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Tesla slaps down 'sudden acceleration' petition to recall 500,000 cars

Tesla has said that the complaints regarding unintended acceleration in their vehicles are false

By Jak Connor on Jan 22, 2020 04:36 am CST - 2 mins, 24 secs reading time

A few days ago, reports began surfacing regarding Tesla's vehicles and random unintended acceleration. This eventuated into a petition that could result in Tesla recalling 500,000 vehicles.

Tesla slaps down 'sudden acceleration' petition to recall 500,000 cars | TweakTown.com

An investigation is currently being conducted by the US National Highway Traffic Safety Administration (NHTSA) in regard to a petition that claims Tesla's cars are suddenly unintentionally accelerating. The reports are claiming that multiple Tesla's are affected by this issue. Example cars are as follows; Model S produced between 2012 and 2019, Model X produced between 2016 and 2019, and Model 3 produced between 2018 and 2019.

At the moment, the petition says that 127 consumers have made complaints about this issue. The petition also says that these unintended sudden accelerations could have been a contributing factor in 110 crashes and 52 injuries. Since the petition is being investigated by the NHTSA, Tesla has responded to the claims, saying "This petition is completely false and was brought by a Tesla short-seller. We investigate every single incident where the driver alleges to us that their vehicle accelerated contrary to their input, and in every case where we had the vehicle's data, we confirmed that the car operated as designed".

If you are interested in Tesla's full statement it can be found below:

"This petition is completely false and was brought by a Tesla short-seller. We investigate every single incident where the driver alleges to us that their vehicle accelerated contrary to their input, and in every case where we had the vehicle's data, we confirmed that the car operated as designed. In other words, the car accelerates if, and only if, the driver told it to do so, and it slows or stops when the driver applies the brake.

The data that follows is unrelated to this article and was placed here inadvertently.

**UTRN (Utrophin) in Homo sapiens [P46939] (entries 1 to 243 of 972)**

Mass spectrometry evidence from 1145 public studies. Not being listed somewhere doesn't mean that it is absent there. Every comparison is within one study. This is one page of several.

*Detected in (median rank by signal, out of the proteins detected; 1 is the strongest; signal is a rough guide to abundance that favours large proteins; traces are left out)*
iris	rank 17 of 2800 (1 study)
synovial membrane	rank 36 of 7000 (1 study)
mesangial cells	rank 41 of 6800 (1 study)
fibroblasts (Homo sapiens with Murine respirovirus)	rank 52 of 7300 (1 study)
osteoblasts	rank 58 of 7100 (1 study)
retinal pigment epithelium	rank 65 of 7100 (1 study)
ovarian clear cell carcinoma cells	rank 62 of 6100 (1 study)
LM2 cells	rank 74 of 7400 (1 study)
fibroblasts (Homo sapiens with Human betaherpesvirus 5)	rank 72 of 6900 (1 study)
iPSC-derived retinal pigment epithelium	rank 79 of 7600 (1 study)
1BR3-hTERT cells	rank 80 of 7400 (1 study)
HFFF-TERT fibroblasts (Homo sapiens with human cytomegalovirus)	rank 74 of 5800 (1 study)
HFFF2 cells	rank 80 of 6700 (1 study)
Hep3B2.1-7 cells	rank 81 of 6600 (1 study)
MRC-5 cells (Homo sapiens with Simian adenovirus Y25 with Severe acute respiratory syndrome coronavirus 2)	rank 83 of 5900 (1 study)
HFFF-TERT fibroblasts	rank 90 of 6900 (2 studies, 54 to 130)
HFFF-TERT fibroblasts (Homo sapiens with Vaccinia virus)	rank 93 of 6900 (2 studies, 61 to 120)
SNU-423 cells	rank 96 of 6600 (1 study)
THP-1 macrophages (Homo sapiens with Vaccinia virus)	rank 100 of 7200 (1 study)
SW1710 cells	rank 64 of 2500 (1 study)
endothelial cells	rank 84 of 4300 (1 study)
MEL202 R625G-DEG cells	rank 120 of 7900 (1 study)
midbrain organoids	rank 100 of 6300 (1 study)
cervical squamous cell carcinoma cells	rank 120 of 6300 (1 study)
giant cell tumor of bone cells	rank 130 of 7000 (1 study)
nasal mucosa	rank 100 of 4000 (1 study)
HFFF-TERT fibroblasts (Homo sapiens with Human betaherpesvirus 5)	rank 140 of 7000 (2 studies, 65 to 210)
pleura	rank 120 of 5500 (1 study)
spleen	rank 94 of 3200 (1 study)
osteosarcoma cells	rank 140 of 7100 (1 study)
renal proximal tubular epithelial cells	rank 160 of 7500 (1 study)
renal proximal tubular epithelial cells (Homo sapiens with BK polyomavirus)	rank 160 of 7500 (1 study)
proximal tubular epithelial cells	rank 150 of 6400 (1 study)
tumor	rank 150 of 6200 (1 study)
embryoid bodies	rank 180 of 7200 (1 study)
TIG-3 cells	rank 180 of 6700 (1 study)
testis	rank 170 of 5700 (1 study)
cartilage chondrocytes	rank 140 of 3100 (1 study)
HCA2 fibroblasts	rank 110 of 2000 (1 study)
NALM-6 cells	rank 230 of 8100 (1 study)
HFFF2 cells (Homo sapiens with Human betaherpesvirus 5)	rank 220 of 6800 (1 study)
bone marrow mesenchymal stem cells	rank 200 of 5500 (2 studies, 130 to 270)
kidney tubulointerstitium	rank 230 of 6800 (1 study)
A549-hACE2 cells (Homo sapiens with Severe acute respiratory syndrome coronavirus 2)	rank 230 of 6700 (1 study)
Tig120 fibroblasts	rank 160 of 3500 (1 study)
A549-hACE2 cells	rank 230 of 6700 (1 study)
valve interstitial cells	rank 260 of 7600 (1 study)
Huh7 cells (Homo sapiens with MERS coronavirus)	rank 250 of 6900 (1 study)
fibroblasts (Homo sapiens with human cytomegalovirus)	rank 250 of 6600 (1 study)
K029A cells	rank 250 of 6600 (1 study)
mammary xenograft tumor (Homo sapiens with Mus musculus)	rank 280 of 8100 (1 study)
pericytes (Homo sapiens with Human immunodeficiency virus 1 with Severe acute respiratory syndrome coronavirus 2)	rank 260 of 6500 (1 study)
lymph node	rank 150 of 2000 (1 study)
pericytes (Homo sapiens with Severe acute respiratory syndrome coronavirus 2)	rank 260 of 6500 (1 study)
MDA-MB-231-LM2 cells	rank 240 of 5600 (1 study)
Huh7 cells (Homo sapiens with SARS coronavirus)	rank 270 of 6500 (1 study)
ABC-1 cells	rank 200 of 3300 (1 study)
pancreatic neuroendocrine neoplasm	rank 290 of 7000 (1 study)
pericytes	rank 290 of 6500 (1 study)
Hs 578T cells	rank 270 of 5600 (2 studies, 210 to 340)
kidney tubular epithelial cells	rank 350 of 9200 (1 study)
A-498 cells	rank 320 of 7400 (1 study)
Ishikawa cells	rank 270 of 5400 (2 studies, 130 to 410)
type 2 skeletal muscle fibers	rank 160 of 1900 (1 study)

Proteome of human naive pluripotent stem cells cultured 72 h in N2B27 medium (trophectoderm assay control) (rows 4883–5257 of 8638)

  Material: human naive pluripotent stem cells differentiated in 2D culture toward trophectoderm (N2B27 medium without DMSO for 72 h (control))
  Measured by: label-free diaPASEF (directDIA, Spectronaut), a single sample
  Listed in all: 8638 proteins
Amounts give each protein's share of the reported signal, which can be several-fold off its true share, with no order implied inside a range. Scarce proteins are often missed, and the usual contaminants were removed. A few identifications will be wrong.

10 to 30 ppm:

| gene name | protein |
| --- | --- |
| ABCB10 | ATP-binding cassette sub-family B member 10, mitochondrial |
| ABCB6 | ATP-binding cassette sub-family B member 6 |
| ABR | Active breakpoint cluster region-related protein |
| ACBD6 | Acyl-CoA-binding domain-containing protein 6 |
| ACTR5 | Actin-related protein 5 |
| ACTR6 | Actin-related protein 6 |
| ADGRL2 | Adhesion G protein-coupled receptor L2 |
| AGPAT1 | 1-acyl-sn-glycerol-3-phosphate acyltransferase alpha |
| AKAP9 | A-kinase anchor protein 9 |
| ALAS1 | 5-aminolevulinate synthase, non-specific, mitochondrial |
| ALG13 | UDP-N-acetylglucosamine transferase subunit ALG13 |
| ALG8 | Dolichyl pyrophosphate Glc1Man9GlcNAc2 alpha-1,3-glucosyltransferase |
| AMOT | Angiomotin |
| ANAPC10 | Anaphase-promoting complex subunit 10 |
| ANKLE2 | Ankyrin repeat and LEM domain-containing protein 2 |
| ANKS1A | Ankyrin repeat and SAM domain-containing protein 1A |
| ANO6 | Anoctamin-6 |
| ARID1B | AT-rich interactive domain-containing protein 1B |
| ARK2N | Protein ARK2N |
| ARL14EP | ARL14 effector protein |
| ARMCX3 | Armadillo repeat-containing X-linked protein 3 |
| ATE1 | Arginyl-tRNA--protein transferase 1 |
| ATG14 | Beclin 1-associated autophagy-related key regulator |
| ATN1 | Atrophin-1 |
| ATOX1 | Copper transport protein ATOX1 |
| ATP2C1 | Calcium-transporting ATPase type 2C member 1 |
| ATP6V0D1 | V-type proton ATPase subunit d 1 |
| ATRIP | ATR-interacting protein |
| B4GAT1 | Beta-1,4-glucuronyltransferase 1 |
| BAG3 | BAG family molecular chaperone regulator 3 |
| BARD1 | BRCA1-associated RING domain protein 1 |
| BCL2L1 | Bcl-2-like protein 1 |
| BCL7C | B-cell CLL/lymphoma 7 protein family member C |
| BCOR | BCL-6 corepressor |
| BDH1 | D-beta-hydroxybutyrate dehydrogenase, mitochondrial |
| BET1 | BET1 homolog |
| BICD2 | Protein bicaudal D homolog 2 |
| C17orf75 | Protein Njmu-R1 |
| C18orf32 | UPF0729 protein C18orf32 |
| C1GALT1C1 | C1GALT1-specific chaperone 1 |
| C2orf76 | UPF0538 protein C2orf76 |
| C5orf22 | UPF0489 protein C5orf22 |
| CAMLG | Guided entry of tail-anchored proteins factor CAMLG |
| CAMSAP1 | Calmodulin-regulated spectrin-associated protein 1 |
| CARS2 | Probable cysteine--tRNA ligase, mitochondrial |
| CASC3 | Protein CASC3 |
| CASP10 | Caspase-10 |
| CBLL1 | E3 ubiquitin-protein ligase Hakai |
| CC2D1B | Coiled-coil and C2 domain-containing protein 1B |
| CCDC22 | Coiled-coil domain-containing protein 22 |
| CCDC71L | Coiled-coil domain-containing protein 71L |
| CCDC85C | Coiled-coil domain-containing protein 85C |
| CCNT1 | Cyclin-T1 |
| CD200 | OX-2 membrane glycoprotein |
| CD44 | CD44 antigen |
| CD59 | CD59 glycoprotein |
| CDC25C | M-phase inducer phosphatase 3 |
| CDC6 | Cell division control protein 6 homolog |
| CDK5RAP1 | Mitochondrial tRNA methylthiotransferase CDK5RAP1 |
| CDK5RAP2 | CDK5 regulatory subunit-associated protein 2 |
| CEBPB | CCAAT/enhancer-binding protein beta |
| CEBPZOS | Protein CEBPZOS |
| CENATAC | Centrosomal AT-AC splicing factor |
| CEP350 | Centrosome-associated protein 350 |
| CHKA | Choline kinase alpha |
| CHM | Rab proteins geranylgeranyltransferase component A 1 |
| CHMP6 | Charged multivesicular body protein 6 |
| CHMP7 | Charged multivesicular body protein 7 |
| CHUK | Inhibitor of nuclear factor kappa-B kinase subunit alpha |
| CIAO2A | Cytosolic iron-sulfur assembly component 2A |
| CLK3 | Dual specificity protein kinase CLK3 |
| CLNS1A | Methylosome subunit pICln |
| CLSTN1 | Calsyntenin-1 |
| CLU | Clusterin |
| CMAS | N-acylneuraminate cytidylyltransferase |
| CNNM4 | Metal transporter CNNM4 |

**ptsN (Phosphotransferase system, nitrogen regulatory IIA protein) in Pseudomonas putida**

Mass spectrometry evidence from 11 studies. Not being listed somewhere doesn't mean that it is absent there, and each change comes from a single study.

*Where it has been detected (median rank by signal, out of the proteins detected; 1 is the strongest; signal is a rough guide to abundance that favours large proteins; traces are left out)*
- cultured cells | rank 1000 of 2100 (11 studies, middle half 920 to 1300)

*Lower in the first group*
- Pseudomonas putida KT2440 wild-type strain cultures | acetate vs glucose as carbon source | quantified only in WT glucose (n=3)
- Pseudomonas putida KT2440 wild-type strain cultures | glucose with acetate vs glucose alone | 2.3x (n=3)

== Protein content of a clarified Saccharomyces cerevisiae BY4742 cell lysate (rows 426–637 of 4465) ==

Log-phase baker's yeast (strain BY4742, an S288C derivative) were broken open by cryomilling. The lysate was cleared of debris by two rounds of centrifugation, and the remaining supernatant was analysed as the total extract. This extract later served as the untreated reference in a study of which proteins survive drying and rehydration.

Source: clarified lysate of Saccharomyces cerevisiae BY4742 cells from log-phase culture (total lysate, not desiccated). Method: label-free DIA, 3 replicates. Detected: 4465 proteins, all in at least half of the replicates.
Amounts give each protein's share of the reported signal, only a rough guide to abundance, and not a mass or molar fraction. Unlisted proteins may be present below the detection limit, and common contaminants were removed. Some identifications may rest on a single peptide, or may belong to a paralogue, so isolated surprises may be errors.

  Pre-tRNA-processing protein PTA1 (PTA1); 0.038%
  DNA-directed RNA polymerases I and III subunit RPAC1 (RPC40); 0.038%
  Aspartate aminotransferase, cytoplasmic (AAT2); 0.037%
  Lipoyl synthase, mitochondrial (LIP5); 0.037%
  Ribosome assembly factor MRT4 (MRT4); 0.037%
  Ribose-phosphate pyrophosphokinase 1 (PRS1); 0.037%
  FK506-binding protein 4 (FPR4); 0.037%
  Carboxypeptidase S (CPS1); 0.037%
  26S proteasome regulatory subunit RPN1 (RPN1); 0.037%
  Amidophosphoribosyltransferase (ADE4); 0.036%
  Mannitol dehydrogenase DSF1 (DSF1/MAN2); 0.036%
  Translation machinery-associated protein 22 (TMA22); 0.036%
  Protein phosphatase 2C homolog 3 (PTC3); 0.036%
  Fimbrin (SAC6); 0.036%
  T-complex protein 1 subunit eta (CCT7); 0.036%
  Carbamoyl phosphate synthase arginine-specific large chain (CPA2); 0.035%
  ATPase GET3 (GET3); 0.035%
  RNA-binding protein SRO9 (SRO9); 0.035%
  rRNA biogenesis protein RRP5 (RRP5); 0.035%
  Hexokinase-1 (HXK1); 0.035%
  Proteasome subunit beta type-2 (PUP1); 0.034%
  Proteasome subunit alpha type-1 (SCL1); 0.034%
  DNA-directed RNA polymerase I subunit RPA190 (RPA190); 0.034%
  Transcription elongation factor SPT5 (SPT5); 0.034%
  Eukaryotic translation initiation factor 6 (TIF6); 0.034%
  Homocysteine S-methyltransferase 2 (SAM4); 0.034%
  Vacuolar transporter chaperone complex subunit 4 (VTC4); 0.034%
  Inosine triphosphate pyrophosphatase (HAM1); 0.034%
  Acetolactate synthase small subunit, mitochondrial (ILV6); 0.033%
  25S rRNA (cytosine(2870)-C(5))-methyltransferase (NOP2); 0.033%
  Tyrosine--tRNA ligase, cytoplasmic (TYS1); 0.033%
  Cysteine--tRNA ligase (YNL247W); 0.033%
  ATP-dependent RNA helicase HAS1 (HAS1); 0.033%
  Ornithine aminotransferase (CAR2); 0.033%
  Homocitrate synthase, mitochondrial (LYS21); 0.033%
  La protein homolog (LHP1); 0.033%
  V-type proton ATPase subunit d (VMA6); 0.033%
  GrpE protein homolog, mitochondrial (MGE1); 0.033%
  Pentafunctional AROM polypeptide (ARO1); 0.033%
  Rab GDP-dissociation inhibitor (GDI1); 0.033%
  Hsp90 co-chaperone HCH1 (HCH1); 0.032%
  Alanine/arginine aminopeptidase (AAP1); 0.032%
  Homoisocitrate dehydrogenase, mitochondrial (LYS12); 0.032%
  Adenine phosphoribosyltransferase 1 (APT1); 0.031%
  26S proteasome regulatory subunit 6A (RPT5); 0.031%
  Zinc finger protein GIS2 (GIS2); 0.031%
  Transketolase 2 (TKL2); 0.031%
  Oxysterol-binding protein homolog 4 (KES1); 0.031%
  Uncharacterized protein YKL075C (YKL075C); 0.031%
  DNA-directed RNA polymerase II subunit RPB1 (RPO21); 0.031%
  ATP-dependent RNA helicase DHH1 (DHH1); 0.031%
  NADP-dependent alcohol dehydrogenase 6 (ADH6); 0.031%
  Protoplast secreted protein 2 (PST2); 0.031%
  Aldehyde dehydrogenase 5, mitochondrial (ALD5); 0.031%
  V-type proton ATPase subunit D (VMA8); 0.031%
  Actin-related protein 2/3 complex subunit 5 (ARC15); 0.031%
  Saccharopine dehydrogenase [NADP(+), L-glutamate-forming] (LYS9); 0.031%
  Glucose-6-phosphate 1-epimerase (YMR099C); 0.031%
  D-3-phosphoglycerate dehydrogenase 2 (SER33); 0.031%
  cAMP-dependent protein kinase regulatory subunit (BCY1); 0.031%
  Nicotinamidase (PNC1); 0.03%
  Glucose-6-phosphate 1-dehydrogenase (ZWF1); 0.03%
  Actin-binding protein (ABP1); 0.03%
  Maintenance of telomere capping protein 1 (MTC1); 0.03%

While accidents caused by a mistaken press of the accelerator pedal have been alleged for nearly every make/model of vehicle on the road, the accelerator pedals in Model S, X and 3 vehicles have two independent position sensors, and if there is any error, the system defaults to cut off motor torque. Likewise, applying the brake pedal simultaneously with the accelerator pedal will override the accelerator pedal input and cut off motor torque, and regardless of the torque, sustained braking will stop the car. Unique to Tesla, we also use the Autopilot sensor suite to help distinguish potential pedal misapplications and cut torque to mitigate or prevent accidents when we're confident the driver's input was unintentional. Each system is independent and records data, so we can examine exactly what happened.

We are transparent with NHTSA, and routinely review customer complaints of unintended acceleration with them. Over the past several years, we discussed with NHTSA the majority of the complaints alleged in the petition. In every case we reviewed with them, the data proved the vehicle functioned properly."

Jak Connor

ABOUT THE AUTHOR - Jak Connor

Jaks love for technology and more specifically PC gaming began at 10 years old, it was the day his dad showed him how to play Age of Empires on a old Compaq PC. Ever since that day, Jak fell in love with games and the progression of the technology industry in all its forms. Instead of the typical FPS PC gamer, Jak enjoys the likes of a solid MMO, RPG, or a single-player linear story. More importantly, though, he holds a very special spot in his heart for RTS games.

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